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The opinions expressed by columnists are their own and do not necessarily represent the views of
AP Photo/Evan Vucci

Over the past year, Americans have been hit with surging gasoline prices, which have fallen from their high but are up 20% from a year ago, and rising utility bills. Because of energy prices and other inflation, real disposable per capita incomes are down 7.3% from a year ago. Essentially, you are working a year for just 11 months of purchasing power.


As bad as it is here and now, we face the potential for a prolonged energy crisis, and the Biden Administration and his European counterparts apparently lack the resolve to take action. In the end, it will be the American people, who pay the price.  

After invading Ukraine, Vladimir Putin has reduced the gas he sends to Europe to a trickle—just 20% of normal volumes. This has left Europe, namely Germany and Italy, scrambling for energy, unsure if they will have enough gas to heat their homes this winter. This we must note is a crisis of Europe’s own choosing. Germany opted to close nuclear and coal plants—decisions it is now reversing in its effort to source any energy it can—leaving it beholden to Putin.

Worse, in 2010, Europe produced twice as much natural gas as it imported from Russia; last year, it imported twice as much from Russia as it produced domestically. Europe waged war on its own energy industry in favor of dependency on Russia, a catastrophic error we should remember as we debate the importance of a vibrant domestic fossil fuel and energy industry.

As bad as you may feel looking at your utility bill, the pain is even worse in Europe, which is now paying 9x as much for natural gas as we are. Indeed, extremely high European gas prices are a reason why our natural gas prices have risen from $4 at the start of the year to $9 now. Because Europe is paying up to $80, they are bidding up US LNG exports where we have limited capacity. As producers would rather sell on the expensive LNG export market, that leaves less gas for domestic needs, pushing up prices we pay.


If tomorrow President Biden halted exports of LNG, our natural gas prices would likely fall by more than 30%. We are facing more inflation in order to help Europe deal with their gas shortage—we are subsidizing their policy error. When their sanctions on Russian oil take effect in a few months, we may see a similar phenomenon; in fact, US oil exports hit a record last month as nations scramble to replace Russian barrels.

If we don’t either ban exports or massively increase production, Americans will pay more for energy to compensate for Europe’s idiotic policy. That makes no sense and is a terrible America Last policy, particularly as it could take 2 or 3 years for Europe to fully replace Russian energy. Of the two options, massively increasing production is better both economically and geopolitically than shutting down exports.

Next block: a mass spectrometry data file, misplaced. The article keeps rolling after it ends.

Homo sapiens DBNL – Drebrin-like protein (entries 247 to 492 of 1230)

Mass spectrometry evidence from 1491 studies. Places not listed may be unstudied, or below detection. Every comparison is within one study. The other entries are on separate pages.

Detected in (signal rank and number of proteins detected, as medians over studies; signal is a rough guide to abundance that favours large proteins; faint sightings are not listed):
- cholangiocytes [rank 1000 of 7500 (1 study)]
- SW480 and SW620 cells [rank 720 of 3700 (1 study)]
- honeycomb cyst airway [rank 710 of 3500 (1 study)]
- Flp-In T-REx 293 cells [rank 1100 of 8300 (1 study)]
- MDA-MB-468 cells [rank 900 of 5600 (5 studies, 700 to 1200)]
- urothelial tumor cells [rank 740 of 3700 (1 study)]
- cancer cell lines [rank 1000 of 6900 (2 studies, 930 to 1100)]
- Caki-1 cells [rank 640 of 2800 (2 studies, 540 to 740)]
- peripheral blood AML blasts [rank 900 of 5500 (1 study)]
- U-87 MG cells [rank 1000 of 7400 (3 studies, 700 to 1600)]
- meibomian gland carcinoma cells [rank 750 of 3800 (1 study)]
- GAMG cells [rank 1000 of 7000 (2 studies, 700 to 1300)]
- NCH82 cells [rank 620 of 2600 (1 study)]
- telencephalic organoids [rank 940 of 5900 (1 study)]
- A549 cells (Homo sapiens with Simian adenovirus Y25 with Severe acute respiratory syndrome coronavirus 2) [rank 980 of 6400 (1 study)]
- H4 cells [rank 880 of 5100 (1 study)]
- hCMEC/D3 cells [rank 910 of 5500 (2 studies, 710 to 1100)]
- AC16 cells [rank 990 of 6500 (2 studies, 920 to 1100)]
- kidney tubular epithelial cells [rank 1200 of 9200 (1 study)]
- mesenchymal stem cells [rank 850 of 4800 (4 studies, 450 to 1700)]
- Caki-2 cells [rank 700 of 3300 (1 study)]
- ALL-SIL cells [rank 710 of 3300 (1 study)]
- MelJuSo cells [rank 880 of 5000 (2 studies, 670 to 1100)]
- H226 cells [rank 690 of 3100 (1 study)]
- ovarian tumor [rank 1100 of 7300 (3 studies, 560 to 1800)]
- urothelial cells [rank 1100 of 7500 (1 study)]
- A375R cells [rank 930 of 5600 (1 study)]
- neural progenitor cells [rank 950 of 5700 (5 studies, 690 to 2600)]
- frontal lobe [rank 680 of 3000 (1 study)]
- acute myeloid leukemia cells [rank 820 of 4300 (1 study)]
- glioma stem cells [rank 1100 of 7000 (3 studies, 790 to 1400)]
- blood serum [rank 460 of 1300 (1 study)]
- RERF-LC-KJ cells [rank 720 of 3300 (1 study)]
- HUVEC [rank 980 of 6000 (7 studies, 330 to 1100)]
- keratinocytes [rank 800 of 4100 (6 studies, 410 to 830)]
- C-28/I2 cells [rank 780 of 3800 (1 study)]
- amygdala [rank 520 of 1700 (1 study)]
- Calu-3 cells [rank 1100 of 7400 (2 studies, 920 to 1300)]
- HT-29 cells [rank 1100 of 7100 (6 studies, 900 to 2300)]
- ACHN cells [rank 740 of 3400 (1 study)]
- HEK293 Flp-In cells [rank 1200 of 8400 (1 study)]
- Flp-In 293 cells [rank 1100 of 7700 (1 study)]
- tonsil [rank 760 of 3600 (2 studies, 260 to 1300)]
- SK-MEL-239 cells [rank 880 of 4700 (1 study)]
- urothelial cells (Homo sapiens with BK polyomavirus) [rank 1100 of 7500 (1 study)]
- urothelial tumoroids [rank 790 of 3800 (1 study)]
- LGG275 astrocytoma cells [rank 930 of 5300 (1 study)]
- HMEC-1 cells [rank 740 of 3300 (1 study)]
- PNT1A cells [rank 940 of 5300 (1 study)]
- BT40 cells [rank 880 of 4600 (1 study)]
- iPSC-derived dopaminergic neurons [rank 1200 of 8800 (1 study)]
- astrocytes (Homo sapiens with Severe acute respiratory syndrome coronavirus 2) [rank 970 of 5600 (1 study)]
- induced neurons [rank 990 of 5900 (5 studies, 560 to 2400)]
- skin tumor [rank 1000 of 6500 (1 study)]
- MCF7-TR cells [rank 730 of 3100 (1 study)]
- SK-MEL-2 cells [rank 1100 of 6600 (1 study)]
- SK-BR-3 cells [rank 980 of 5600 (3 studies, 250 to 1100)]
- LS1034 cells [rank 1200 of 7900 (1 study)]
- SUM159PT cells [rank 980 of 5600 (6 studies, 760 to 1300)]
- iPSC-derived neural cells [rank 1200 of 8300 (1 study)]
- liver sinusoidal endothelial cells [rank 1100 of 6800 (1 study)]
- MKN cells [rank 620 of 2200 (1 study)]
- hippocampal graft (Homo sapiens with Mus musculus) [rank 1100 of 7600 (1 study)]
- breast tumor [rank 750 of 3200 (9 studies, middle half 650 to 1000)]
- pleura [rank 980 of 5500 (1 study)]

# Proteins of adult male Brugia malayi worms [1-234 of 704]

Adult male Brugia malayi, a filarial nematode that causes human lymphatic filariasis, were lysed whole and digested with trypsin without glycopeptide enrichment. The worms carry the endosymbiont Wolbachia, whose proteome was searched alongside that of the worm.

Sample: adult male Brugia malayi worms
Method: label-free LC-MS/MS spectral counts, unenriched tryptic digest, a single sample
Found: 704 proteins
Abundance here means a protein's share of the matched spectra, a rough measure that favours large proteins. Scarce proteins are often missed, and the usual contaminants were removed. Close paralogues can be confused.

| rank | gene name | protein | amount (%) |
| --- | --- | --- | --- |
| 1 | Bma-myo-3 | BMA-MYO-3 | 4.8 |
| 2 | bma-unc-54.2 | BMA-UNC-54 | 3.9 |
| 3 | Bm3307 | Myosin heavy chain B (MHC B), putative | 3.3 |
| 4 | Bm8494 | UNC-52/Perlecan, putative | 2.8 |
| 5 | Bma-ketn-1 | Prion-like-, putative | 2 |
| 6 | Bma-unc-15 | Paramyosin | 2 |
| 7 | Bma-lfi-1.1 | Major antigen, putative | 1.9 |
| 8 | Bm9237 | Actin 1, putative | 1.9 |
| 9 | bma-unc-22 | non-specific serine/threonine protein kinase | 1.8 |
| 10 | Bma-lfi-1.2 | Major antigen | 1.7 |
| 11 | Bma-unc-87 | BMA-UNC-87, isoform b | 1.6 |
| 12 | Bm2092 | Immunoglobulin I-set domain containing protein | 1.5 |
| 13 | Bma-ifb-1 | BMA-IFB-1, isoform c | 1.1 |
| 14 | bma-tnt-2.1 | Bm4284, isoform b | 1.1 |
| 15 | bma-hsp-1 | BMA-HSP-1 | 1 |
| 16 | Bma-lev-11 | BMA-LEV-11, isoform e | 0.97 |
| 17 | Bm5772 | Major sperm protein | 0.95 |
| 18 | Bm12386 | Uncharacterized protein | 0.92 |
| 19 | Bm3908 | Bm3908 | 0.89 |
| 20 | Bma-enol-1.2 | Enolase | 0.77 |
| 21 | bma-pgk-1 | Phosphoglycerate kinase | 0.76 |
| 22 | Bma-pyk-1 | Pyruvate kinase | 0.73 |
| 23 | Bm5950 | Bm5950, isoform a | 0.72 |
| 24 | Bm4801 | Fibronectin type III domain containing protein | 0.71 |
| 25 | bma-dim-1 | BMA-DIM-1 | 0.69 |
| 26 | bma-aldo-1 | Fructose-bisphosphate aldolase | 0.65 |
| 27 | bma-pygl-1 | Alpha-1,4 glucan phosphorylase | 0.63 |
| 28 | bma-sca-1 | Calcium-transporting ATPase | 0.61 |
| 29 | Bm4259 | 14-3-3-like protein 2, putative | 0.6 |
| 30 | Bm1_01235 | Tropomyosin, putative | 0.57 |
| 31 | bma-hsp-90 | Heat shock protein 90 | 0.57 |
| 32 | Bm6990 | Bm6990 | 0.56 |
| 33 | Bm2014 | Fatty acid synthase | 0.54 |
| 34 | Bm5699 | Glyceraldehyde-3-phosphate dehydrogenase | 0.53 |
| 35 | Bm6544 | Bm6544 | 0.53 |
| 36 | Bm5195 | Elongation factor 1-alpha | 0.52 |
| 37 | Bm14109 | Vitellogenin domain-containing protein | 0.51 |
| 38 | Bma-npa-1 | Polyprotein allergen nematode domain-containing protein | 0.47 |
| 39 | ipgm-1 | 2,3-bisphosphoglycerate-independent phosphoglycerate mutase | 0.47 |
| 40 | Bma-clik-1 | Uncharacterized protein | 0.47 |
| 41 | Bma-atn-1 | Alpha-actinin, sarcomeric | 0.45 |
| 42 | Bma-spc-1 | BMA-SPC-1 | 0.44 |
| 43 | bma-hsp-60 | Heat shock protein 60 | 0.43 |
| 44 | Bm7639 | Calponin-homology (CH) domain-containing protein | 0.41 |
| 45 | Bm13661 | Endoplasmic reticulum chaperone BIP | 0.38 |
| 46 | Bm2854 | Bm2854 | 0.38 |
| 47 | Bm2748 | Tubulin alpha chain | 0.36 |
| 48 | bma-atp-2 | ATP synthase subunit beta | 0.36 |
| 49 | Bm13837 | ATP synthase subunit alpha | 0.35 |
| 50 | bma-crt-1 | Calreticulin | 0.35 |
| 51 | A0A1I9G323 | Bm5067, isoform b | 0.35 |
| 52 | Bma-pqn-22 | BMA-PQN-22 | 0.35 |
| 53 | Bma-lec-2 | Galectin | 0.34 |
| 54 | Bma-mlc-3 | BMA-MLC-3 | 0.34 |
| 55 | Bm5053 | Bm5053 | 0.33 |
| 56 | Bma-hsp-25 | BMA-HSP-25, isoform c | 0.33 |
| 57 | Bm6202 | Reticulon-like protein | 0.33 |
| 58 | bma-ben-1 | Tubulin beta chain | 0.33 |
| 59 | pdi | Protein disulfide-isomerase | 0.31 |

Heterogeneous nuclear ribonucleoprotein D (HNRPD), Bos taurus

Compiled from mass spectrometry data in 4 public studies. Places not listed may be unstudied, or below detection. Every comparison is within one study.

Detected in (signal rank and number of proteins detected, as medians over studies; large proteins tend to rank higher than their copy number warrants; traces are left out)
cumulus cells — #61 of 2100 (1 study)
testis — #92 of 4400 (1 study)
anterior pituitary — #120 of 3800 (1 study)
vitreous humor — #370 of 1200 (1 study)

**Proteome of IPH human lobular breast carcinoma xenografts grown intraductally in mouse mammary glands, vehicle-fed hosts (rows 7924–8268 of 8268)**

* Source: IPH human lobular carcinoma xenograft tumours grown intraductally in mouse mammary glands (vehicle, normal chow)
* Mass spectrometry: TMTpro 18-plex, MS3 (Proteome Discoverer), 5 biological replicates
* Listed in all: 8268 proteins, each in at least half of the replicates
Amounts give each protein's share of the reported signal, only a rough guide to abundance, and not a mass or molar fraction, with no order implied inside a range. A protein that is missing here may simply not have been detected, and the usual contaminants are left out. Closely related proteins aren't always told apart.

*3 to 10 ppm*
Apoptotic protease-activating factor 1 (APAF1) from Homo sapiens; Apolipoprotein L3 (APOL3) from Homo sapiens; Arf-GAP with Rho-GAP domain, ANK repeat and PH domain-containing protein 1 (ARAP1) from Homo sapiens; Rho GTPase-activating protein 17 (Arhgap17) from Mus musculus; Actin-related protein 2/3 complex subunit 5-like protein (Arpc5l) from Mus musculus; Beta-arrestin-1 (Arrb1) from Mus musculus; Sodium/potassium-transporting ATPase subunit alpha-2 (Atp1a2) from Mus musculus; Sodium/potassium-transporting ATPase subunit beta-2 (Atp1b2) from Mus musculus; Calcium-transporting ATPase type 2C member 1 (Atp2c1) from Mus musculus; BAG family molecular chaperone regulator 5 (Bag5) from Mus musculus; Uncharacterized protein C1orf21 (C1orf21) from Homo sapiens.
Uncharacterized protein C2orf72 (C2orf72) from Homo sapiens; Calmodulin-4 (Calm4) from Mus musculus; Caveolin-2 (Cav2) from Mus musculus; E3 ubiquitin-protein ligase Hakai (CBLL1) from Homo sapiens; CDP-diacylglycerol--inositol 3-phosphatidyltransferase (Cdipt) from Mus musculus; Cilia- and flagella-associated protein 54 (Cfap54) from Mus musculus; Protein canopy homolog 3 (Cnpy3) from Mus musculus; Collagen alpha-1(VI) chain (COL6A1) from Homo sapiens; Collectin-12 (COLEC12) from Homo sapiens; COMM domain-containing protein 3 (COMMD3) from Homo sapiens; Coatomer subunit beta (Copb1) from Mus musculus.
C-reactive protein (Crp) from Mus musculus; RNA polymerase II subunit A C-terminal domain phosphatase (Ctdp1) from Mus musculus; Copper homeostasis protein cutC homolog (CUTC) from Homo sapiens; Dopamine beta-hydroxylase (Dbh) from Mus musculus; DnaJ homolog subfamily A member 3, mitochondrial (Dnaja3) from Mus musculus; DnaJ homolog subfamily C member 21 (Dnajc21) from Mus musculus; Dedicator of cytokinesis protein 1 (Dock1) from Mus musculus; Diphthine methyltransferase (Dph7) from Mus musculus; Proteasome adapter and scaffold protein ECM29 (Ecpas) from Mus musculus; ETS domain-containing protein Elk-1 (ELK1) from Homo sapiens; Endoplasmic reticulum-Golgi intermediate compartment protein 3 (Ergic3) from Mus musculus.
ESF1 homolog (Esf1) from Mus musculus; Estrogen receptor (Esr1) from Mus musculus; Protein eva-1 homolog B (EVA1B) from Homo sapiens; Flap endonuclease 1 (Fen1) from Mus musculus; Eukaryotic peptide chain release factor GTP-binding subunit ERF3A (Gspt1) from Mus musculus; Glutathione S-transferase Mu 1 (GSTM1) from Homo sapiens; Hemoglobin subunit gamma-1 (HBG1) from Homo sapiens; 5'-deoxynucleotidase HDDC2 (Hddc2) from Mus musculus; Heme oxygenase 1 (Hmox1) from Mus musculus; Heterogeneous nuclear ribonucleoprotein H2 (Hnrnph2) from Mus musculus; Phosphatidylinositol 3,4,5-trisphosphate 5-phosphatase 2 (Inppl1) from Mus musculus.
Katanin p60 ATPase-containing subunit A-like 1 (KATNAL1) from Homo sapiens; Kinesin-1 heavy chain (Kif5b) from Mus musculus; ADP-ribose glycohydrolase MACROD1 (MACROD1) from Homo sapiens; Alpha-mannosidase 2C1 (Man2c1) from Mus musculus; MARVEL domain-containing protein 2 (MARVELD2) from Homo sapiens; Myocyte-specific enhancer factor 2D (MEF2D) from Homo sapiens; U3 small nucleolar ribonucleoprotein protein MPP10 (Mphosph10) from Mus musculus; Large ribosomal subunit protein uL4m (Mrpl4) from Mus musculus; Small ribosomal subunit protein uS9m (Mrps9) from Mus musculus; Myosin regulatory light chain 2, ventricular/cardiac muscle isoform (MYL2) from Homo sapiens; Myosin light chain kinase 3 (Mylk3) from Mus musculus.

After World War II, American factories dominated the world because Europe’s manufacturing base was destroyed by the war, ushering in our era of economic dominance. Thanks to our abundant energy supplies, we can do something similar today. If Europe wants help in fighting back against Putin’s gas war, we should push them to sign long-term supply contracts, which would unleash our capacity to build more export facilities, pipelines, and gas production.


This would require Democrats and Europe to admit that natural gas is good and a needed commodity to keep the heat on and factories running. We have the potential to replace Russia entirely and become an energy exporting behemoth. At the same time, our lower natural gas prices gives our manufacturers a tremendous cost advantage vs European and Asian competitors. We should use this to entice chemical companies, automakers, and capital goods producers to expand here by promising them a secure supply of cheap energy that will not be available in Europe for years.

Our current policy of sanctioning Russia without increasing energy production means Europe may not be able to keep factories running or houses heated this winter while we face higher inflation as Europe bids up what US energy it can buy. This leaves everyone worse off, it is an utter policy failure by Biden and European governments.

If we want to have enough energy to meet demand at a reasonable price, exploit our abundant gas reserves to attract global manufacturing, and marginalize Russia’s ability to weaponize gas for geopolitical gain, we need to commit to massively ramp up our natural gas production and export capacity. If Biden ignores this crisis and opportunity, we know who to blame if energy prices rise again this winter.


It won’t be Putin’s price hike, but our own inaction that is to blame.  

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